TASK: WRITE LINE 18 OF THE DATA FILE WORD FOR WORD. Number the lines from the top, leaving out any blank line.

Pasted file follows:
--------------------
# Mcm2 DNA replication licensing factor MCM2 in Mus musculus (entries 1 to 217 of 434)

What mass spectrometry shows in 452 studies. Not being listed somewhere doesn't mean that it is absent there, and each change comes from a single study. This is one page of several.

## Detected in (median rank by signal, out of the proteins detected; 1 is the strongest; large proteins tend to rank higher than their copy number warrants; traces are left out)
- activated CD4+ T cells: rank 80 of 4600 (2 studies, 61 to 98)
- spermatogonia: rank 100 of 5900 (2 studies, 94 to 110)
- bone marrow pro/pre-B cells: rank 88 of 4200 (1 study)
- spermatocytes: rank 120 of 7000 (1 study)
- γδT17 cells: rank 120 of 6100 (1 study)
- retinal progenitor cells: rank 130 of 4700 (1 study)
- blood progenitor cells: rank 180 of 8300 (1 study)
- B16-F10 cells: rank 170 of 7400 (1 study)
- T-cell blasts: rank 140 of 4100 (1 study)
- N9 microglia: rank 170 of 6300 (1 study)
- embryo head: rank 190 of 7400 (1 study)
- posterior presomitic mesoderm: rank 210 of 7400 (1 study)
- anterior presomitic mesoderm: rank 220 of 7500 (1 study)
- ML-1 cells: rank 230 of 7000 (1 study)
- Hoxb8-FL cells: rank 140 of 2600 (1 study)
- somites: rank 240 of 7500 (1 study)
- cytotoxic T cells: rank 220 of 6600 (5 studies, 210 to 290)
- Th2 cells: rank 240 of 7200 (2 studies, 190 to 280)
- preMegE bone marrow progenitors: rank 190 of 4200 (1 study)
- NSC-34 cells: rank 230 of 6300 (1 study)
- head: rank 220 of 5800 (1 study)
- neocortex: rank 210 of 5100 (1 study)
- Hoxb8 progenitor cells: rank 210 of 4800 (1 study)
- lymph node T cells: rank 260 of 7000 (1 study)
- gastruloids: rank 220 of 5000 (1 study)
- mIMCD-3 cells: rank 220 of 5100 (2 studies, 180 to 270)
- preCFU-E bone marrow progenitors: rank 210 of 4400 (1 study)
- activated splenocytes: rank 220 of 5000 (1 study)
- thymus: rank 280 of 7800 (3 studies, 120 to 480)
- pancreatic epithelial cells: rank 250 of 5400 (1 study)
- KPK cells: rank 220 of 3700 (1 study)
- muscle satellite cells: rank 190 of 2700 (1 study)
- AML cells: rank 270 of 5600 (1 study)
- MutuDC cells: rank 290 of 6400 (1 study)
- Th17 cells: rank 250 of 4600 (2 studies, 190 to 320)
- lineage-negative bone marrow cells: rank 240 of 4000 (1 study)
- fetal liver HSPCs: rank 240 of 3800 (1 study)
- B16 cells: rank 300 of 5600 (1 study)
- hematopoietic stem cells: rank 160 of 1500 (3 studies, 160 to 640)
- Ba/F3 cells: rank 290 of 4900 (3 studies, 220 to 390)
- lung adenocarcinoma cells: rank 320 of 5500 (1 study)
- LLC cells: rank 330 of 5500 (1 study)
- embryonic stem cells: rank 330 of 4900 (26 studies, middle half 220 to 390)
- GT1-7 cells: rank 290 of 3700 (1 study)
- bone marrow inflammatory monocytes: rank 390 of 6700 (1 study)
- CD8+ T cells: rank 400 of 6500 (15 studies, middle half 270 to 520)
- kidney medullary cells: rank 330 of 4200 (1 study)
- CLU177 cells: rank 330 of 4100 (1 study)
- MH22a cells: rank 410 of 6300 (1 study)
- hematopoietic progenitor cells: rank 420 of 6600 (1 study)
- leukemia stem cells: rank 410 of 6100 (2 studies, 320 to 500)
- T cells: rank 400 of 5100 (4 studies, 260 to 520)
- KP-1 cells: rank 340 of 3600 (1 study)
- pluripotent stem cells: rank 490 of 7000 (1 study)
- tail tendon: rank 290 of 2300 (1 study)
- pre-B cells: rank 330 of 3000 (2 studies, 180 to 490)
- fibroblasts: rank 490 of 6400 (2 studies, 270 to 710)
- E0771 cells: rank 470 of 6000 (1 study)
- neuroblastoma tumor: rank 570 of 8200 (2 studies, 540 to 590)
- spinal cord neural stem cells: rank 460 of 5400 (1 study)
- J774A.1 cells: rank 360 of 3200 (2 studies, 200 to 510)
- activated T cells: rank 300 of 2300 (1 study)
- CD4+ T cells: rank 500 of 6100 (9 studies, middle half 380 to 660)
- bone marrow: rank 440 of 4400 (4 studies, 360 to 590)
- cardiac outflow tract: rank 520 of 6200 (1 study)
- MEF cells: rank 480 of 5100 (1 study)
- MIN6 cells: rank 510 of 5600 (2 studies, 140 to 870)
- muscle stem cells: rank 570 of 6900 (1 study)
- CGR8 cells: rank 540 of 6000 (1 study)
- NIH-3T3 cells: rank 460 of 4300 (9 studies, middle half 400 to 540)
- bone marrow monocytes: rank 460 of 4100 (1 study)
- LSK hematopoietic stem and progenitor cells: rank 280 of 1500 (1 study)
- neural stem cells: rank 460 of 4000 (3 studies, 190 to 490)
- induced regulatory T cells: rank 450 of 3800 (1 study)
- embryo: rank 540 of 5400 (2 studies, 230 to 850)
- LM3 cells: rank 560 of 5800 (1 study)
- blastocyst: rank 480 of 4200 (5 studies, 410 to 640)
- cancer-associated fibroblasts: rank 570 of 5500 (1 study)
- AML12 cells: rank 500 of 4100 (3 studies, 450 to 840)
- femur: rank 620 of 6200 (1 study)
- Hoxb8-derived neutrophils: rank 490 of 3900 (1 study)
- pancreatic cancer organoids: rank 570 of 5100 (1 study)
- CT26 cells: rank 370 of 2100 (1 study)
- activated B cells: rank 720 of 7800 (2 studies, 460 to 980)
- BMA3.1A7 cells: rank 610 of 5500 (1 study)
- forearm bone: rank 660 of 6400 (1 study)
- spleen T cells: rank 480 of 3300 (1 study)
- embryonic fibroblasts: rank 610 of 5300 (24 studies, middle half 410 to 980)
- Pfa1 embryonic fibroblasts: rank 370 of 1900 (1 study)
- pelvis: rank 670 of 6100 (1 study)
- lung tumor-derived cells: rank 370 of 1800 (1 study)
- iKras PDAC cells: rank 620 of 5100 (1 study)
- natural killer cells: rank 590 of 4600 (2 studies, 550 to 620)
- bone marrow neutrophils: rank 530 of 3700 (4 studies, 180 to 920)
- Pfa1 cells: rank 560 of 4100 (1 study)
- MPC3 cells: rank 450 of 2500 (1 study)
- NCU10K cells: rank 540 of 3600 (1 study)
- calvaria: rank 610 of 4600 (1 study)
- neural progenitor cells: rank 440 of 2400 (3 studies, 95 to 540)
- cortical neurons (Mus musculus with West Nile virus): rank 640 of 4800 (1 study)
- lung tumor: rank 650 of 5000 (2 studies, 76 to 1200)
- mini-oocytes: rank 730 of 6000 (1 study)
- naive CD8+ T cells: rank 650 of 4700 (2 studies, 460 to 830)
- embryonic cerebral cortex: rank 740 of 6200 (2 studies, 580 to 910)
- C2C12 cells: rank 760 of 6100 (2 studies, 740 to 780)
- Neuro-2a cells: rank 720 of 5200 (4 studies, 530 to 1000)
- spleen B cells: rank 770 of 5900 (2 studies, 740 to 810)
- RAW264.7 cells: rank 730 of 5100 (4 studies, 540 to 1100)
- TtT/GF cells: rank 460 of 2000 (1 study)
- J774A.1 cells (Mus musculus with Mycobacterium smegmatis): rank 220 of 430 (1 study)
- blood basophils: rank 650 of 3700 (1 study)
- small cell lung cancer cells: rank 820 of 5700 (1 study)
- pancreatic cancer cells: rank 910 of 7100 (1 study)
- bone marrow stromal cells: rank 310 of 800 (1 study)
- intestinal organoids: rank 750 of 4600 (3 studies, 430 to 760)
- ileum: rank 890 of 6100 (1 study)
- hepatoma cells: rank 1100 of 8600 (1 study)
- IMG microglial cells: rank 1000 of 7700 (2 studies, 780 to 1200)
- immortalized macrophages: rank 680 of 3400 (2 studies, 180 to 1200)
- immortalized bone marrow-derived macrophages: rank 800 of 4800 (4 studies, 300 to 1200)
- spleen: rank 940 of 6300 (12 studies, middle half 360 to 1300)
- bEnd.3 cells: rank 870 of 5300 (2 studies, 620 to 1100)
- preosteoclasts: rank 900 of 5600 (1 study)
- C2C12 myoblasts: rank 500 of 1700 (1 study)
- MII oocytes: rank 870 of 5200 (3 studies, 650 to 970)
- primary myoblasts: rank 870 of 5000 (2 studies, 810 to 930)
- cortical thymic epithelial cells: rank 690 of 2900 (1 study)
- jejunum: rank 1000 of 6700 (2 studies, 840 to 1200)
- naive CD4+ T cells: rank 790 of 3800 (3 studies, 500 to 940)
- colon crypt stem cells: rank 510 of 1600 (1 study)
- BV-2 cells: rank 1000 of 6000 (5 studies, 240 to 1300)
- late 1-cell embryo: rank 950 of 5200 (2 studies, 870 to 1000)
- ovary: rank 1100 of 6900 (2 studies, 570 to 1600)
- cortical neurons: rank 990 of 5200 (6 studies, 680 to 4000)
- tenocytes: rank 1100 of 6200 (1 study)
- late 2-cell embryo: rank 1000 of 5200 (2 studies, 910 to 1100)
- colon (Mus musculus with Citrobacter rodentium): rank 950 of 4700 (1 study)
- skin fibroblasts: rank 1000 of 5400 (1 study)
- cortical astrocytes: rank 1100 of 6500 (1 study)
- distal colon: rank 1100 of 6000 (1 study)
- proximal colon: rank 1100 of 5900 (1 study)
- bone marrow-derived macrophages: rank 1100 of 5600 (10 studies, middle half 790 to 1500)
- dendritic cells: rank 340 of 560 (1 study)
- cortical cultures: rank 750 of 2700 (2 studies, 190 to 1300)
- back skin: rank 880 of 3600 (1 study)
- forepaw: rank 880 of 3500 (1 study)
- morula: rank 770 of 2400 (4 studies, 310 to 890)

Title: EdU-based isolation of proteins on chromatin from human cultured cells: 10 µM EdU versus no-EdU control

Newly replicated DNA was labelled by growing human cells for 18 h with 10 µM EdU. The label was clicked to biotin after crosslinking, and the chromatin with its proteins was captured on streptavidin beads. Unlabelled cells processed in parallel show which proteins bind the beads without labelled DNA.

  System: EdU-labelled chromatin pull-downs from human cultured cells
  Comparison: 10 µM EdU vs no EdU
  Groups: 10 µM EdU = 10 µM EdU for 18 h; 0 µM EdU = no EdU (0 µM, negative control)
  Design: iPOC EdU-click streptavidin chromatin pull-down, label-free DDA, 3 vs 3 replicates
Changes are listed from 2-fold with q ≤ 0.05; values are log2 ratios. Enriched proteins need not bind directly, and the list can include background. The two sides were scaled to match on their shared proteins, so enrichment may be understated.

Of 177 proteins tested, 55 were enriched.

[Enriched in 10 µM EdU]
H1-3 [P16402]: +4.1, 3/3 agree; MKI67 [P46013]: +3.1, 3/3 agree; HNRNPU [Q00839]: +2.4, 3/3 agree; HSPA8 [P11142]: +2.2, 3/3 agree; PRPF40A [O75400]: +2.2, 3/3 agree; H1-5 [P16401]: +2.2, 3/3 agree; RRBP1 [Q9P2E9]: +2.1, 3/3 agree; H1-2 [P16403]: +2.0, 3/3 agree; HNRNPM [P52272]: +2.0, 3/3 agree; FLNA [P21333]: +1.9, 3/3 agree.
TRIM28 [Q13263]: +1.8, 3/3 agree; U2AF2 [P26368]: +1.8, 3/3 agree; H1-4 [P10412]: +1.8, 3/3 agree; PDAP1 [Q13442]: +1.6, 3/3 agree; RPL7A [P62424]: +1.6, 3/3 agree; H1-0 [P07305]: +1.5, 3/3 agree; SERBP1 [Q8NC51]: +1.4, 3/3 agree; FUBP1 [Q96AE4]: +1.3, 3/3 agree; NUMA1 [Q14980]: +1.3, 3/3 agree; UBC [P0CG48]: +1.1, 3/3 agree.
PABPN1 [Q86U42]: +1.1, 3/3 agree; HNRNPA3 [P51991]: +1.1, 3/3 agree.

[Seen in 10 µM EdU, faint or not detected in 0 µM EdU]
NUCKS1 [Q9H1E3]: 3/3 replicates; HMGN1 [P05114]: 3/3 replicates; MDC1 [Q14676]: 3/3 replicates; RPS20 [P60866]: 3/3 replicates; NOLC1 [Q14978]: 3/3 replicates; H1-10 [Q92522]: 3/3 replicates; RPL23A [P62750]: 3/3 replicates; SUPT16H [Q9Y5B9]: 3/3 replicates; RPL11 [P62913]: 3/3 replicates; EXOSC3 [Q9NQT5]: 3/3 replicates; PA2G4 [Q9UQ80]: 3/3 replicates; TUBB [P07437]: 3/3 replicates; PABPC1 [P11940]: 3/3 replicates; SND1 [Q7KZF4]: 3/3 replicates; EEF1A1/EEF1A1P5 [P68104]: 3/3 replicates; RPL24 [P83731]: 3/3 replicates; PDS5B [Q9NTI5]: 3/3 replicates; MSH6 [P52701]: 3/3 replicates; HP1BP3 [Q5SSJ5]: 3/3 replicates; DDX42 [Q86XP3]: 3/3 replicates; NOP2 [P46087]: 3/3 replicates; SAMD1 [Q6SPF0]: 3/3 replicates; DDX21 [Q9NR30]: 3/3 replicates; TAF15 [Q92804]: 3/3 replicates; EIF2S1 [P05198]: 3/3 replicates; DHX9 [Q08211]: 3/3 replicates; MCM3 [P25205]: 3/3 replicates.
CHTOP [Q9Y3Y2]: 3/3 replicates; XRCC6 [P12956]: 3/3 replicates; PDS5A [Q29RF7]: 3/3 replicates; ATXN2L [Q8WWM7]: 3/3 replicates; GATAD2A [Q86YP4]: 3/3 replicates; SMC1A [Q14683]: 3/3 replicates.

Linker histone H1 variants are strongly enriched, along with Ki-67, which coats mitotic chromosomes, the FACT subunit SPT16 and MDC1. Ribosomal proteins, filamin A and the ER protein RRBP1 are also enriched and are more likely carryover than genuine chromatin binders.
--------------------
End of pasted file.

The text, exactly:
- Hoxb8-FL cells: rank 140 of 2600 (1 study)